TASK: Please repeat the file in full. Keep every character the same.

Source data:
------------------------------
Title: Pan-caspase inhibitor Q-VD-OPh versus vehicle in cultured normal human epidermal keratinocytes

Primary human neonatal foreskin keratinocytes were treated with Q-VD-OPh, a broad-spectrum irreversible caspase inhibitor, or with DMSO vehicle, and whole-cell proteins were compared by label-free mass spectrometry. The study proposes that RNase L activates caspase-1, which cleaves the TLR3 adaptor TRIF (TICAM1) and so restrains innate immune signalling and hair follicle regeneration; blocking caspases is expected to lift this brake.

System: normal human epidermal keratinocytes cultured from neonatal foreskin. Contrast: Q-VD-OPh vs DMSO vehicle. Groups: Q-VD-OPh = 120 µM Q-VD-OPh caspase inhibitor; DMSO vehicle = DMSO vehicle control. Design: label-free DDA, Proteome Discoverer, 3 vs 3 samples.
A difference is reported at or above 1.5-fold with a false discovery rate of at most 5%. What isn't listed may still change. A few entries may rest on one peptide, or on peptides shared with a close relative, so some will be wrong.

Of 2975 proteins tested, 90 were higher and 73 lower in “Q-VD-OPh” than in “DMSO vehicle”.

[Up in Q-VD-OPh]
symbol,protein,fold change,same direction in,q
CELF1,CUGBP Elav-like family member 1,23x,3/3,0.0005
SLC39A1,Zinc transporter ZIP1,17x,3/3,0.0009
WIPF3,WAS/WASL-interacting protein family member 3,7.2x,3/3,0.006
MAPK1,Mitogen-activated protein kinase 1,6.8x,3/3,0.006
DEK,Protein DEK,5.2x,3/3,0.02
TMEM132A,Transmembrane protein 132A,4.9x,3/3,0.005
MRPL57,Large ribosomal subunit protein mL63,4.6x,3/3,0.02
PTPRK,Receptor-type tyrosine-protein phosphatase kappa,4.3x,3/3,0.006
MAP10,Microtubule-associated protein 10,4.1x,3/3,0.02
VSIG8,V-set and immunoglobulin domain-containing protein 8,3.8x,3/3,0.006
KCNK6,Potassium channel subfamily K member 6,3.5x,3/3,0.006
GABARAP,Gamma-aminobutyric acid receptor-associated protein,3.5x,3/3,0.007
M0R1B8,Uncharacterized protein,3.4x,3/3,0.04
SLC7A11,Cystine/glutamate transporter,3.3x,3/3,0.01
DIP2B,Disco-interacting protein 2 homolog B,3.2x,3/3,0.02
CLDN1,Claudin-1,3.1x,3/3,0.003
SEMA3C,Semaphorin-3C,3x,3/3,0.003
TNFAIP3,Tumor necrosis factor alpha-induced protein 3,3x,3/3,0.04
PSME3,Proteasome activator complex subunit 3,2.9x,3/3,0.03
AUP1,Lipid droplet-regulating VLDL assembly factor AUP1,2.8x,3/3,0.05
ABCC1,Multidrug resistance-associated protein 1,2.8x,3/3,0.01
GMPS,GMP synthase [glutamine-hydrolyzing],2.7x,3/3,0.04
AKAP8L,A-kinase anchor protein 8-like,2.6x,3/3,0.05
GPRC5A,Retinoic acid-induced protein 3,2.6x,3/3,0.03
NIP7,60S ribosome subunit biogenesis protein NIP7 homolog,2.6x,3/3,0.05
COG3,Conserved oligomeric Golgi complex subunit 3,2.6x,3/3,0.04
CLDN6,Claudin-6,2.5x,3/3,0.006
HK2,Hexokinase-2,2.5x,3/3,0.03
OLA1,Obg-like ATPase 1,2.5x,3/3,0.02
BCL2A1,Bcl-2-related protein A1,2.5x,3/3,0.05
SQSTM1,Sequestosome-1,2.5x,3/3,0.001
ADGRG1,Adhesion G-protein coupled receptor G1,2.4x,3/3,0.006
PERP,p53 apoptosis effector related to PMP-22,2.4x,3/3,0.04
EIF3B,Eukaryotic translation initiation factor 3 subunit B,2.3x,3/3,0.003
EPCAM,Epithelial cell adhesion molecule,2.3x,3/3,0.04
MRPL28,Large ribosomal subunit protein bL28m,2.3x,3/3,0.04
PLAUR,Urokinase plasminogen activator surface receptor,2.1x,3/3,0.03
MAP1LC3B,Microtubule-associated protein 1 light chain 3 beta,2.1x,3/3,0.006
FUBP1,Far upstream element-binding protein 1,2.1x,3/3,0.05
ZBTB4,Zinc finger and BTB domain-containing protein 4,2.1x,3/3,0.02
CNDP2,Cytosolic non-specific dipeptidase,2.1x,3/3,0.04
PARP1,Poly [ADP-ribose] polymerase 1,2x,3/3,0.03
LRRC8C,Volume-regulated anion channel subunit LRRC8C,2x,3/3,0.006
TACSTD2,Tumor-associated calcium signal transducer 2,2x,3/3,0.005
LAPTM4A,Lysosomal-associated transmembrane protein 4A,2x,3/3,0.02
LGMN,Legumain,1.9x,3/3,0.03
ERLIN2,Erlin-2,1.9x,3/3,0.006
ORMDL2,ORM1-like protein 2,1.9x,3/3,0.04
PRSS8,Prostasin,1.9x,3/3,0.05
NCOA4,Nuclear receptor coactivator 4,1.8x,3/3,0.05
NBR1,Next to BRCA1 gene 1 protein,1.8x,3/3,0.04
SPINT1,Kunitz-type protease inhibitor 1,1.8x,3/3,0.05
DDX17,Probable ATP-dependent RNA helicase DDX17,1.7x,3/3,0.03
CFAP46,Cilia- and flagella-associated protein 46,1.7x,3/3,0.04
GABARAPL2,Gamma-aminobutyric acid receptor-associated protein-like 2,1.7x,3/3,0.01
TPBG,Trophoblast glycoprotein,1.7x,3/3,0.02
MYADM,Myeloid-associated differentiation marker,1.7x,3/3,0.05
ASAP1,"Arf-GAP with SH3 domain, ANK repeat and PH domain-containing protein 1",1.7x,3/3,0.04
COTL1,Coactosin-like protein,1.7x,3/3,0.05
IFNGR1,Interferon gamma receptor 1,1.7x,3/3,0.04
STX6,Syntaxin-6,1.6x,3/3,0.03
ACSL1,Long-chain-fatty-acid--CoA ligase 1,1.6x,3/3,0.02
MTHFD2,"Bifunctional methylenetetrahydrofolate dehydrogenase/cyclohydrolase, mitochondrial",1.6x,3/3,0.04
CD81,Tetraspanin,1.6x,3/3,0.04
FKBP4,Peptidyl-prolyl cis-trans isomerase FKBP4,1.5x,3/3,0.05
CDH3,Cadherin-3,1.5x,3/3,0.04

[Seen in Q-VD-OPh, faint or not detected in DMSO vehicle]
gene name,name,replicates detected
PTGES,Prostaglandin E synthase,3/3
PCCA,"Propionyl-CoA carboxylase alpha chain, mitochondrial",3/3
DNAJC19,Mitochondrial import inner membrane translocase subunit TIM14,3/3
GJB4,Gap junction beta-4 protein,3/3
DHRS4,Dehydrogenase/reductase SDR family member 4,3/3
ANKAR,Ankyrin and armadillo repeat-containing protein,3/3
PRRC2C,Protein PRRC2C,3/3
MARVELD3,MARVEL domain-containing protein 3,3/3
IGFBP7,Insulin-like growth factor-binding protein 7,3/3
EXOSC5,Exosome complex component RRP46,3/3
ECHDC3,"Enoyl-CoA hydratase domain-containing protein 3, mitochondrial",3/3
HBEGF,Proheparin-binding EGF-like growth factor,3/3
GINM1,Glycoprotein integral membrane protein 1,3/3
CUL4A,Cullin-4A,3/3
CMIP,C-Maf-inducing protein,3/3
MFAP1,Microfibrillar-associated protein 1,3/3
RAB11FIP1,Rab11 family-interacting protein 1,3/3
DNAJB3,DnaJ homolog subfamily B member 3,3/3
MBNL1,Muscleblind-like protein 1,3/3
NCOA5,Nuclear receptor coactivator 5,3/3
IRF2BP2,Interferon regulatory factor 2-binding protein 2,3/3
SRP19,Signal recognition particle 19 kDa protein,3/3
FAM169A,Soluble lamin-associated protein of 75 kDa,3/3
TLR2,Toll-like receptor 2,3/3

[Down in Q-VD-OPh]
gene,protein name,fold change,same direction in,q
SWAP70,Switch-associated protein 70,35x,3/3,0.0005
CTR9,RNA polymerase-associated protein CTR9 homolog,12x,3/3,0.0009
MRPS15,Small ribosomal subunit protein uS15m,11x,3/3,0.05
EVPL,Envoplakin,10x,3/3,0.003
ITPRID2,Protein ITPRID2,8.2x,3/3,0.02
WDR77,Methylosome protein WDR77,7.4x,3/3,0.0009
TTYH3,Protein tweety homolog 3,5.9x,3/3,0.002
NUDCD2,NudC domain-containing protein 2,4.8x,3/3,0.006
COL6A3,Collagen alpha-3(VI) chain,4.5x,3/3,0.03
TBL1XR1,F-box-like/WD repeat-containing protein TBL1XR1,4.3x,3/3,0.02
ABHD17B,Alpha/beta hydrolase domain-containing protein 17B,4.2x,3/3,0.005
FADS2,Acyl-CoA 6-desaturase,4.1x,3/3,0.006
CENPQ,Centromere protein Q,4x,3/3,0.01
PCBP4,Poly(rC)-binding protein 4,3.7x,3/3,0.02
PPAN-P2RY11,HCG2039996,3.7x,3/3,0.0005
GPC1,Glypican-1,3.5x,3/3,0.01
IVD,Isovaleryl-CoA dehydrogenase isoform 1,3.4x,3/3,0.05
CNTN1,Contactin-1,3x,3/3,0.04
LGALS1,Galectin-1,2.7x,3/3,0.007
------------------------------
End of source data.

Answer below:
Title: Pan-caspase inhibitor Q-VD-OPh versus vehicle in cultured normal human epidermal keratinocytes

Primary human neonatal foreskin keratinocytes were treated with Q-VD-OPh, a broad-spectrum irreversible caspase inhibitor, or with DMSO vehicle, and whole-cell proteins were compared by label-free mass spectrometry. The study proposes that RNase L activates caspase-1, which cleaves the TLR3 adaptor TRIF (TICAM1) and so restrains innate immune signalling and hair follicle regeneration; blocking caspases is expected to lift this brake.

System: normal human epidermal keratinocytes cultured from neonatal foreskin. Contrast: Q-VD-OPh vs DMSO vehicle. Groups: Q-VD-OPh = 120 µM Q-VD-OPh caspase inhibitor; DMSO vehicle = DMSO vehicle control. Design: label-free DDA, Proteome Discoverer, 3 vs 3 samples.
A difference is reported at or above 1.5-fold with a false discovery rate of at most 5%. What isn't listed may still change. A few entries may rest on one peptide, or on peptides shared with a close relative, so some will be wrong.

Of 2975 proteins tested, 90 were higher and 73 lower in “Q-VD-OPh” than in “DMSO vehicle”.

[Up in Q-VD-OPh]
symbol,protein,fold change,same direction in,q
CELF1,CUGBP Elav-like family member 1,23x,3/3,0.0005
SLC39A1,Zinc transporter ZIP1,17x,3/3,0.0009
WIPF3,WAS/WASL-interacting protein family member 3,7.2x,3/3,0.006
MAPK1,Mitogen-activated protein kinase 1,6.8x,3/3,0.006
DEK,Protein DEK,5.2x,3/3,0.02
TMEM132A,Transmembrane protein 132A,4.9x,3/3,0.005
MRPL57,Large ribosomal subunit protein mL63,4.6x,3/3,0.02
PTPRK,Receptor-type tyrosine-protein phosphatase kappa,4.3x,3/3,0.006
MAP10,Microtubule-associated protein 10,4.1x,3/3,0.02
VSIG8,V-set and immunoglobulin domain-containing protein 8,3.8x,3/3,0.006
KCNK6,Potassium channel subfamily K member 6,3.5x,3/3,0.006
GABARAP,Gamma-aminobutyric acid receptor-associated protein,3.5x,3/3,0.007
M0R1B8,Uncharacterized protein,3.4x,3/3,0.04
SLC7A11,Cystine/glutamate transporter,3.3x,3/3,0.01
DIP2B,Disco-interacting protein 2 homolog B,3.2x,3/3,0.02
CLDN1,Claudin-1,3.1x,3/3,0.003
SEMA3C,Semaphorin-3C,3x,3/3,0.003
TNFAIP3,Tumor necrosis factor alpha-induced protein 3,3x,3/3,0.04
PSME3,Proteasome activator complex subunit 3,2.9x,3/3,0.03
AUP1,Lipid droplet-regulating VLDL assembly factor AUP1,2.8x,3/3,0.05
ABCC1,Multidrug resistance-associated protein 1,2.8x,3/3,0.01
GMPS,GMP synthase [glutamine-hydrolyzing],2.7x,3/3,0.04
AKAP8L,A-kinase anchor protein 8-like,2.6x,3/3,0.05
GPRC5A,Retinoic acid-induced protein 3,2.6x,3/3,0.03
NIP7,60S ribosome subunit biogenesis protein NIP7 homolog,2.6x,3/3,0.05
COG3,Conserved oligomeric Golgi complex subunit 3,2.6x,3/3,0.04
CLDN6,Claudin-6,2.5x,3/3,0.006
HK2,Hexokinase-2,2.5x,3/3,0.03
OLA1,Obg-like ATPase 1,2.5x,3/3,0.02
BCL2A1,Bcl-2-related protein A1,2.5x,3/3,0.05
SQSTM1,Sequestosome-1,2.5x,3/3,0.001
ADGRG1,Adhesion G-protein coupled receptor G1,2.4x,3/3,0.006
PERP,p53 apoptosis effector related to PMP-22,2.4x,3/3,0.04
EIF3B,Eukaryotic translation initiation factor 3 subunit B,2.3x,3/3,0.003
EPCAM,Epithelial cell adhesion molecule,2.3x,3/3,0.04
MRPL28,Large ribosomal subunit protein bL28m,2.3x,3/3,0.04
PLAUR,Urokinase plasminogen activator surface receptor,2.1x,3/3,0.03
MAP1LC3B,Microtubule-associated protein 1 light chain 3 beta,2.1x,3/3,0.006
FUBP1,Far upstream element-binding protein 1,2.1x,3/3,0.05
ZBTB4,Zinc finger and BTB domain-containing protein 4,2.1x,3/3,0.02
CNDP2,Cytosolic non-specific dipeptidase,2.1x,3/3,0.04
PARP1,Poly [ADP-ribose] polymerase 1,2x,3/3,0.03
LRRC8C,Volume-regulated anion channel subunit LRRC8C,2x,3/3,0.006
TACSTD2,Tumor-associated calcium signal transducer 2,2x,3/3,0.005
LAPTM4A,Lysosomal-associated transmembrane protein 4A,2x,3/3,0.02
LGMN,Legumain,1.9x,3/3,0.03
ERLIN2,Erlin-2,1.9x,3/3,0.006
ORMDL2,ORM1-like protein 2,1.9x,3/3,0.04
PRSS8,Prostasin,1.9x,3/3,0.05
NCOA4,Nuclear receptor coactivator 4,1.8x,3/3,0.05
NBR1,Next to BRCA1 gene 1 protein,1.8x,3/3,0.04
SPINT1,Kunitz-type protease inhibitor 1,1.8x,3/3,0.05
DDX17,Probable ATP-dependent RNA helicase DDX17,1.7x,3/3,0.03
CFAP46,Cilia- and flagella-associated protein 46,1.7x,3/3,0.04
GABARAPL2,Gamma-aminobutyric acid receptor-associated protein-like 2,1.7x,3/3,0.01
TPBG,Trophoblast glycoprotein,1.7x,3/3,0.02
MYADM,Myeloid-associated differentiation marker,1.7x,3/3,0.05
ASAP1,"Arf-GAP with SH3 domain, ANK repeat and PH domain-containing protein 1",1.7x,3/3,0.04
COTL1,Coactosin-like protein,1.7x,3/3,0.05
IFNGR1,Interferon gamma receptor 1,1.7x,3/3,0.04
STX6,Syntaxin-6,1.6x,3/3,0.03
ACSL1,Long-chain-fatty-acid--CoA ligase 1,1.6x,3/3,0.02
MTHFD2,"Bifunctional methylenetetrahydrofolate dehydrogenase/cyclohydrolase, mitochondrial",1.6x,3/3,0.04
CD81,Tetraspanin,1.6x,3/3,0.04
FKBP4,Peptidyl-prolyl cis-trans isomerase FKBP4,1.5x,3/3,0.05
CDH3,Cadherin-3,1.5x,3/3,0.04

[Seen in Q-VD-OPh, faint or not detected in DMSO vehicle]
gene name,name,replicates detected
PTGES,Prostaglandin E synthase,3/3
PCCA,"Propionyl-CoA carboxylase alpha chain, mitochondrial",3/3
DNAJC19,Mitochondrial import inner membrane translocase subunit TIM14,3/3
GJB4,Gap junction beta-4 protein,3/3
DHRS4,Dehydrogenase/reductase SDR family member 4,3/3
ANKAR,Ankyrin and armadillo repeat-containing protein,3/3
PRRC2C,Protein PRRC2C,3/3
MARVELD3,MARVEL domain-containing protein 3,3/3
IGFBP7,Insulin-like growth factor-binding protein 7,3/3
EXOSC5,Exosome complex component RRP46,3/3
ECHDC3,"Enoyl-CoA hydratase domain-containing protein 3, mitochondrial",3/3
HBEGF,Proheparin-binding EGF-like growth factor,3/3
GINM1,Glycoprotein integral membrane protein 1,3/3
CUL4A,Cullin-4A,3/3
CMIP,C-Maf-inducing protein,3/3
MFAP1,Microfibrillar-associated protein 1,3/3
RAB11FIP1,Rab11 family-interacting protein 1,3/3
DNAJB3,DnaJ homolog subfamily B member 3,3/3
MBNL1,Muscleblind-like protein 1,3/3
NCOA5,Nuclear receptor coactivator 5,3/3
IRF2BP2,Interferon regulatory factor 2-binding protein 2,3/3
SRP19,Signal recognition particle 19 kDa protein,3/3
FAM169A,Soluble lamin-associated protein of 75 kDa,3/3
TLR2,Toll-like receptor 2,3/3

[Down in Q-VD-OPh]
gene,protein name,fold change,same direction in,q
SWAP70,Switch-associated protein 70,35x,3/3,0.0005
CTR9,RNA polymerase-associated protein CTR9 homolog,12x,3/3,0.0009
MRPS15,Small ribosomal subunit protein uS15m,11x,3/3,0.05
EVPL,Envoplakin,10x,3/3,0.003
ITPRID2,Protein ITPRID2,8.2x,3/3,0.02
WDR77,Methylosome protein WDR77,7.4x,3/3,0.0009
TTYH3,Protein tweety homolog 3,5.9x,3/3,0.002
NUDCD2,NudC domain-containing protein 2,4.8x,3/3,0.006
COL6A3,Collagen alpha-3(VI) chain,4.5x,3/3,0.03
TBL1XR1,F-box-like/WD repeat-containing protein TBL1XR1,4.3x,3/3,0.02
ABHD17B,Alpha/beta hydrolase domain-containing protein 17B,4.2x,3/3,0.005
FADS2,Acyl-CoA 6-desaturase,4.1x,3/3,0.006
CENPQ,Centromere protein Q,4x,3/3,0.01
PCBP4,Poly(rC)-binding protein 4,3.7x,3/3,0.02
PPAN-P2RY11,HCG2039996,3.7x,3/3,0.0005
GPC1,Glypican-1,3.5x,3/3,0.01
IVD,Isovaleryl-CoA dehydrogenase isoform 1,3.4x,3/3,0.05
CNTN1,Contactin-1,3x,3/3,0.04
LGALS1,Galectin-1,2.7x,3/3,0.007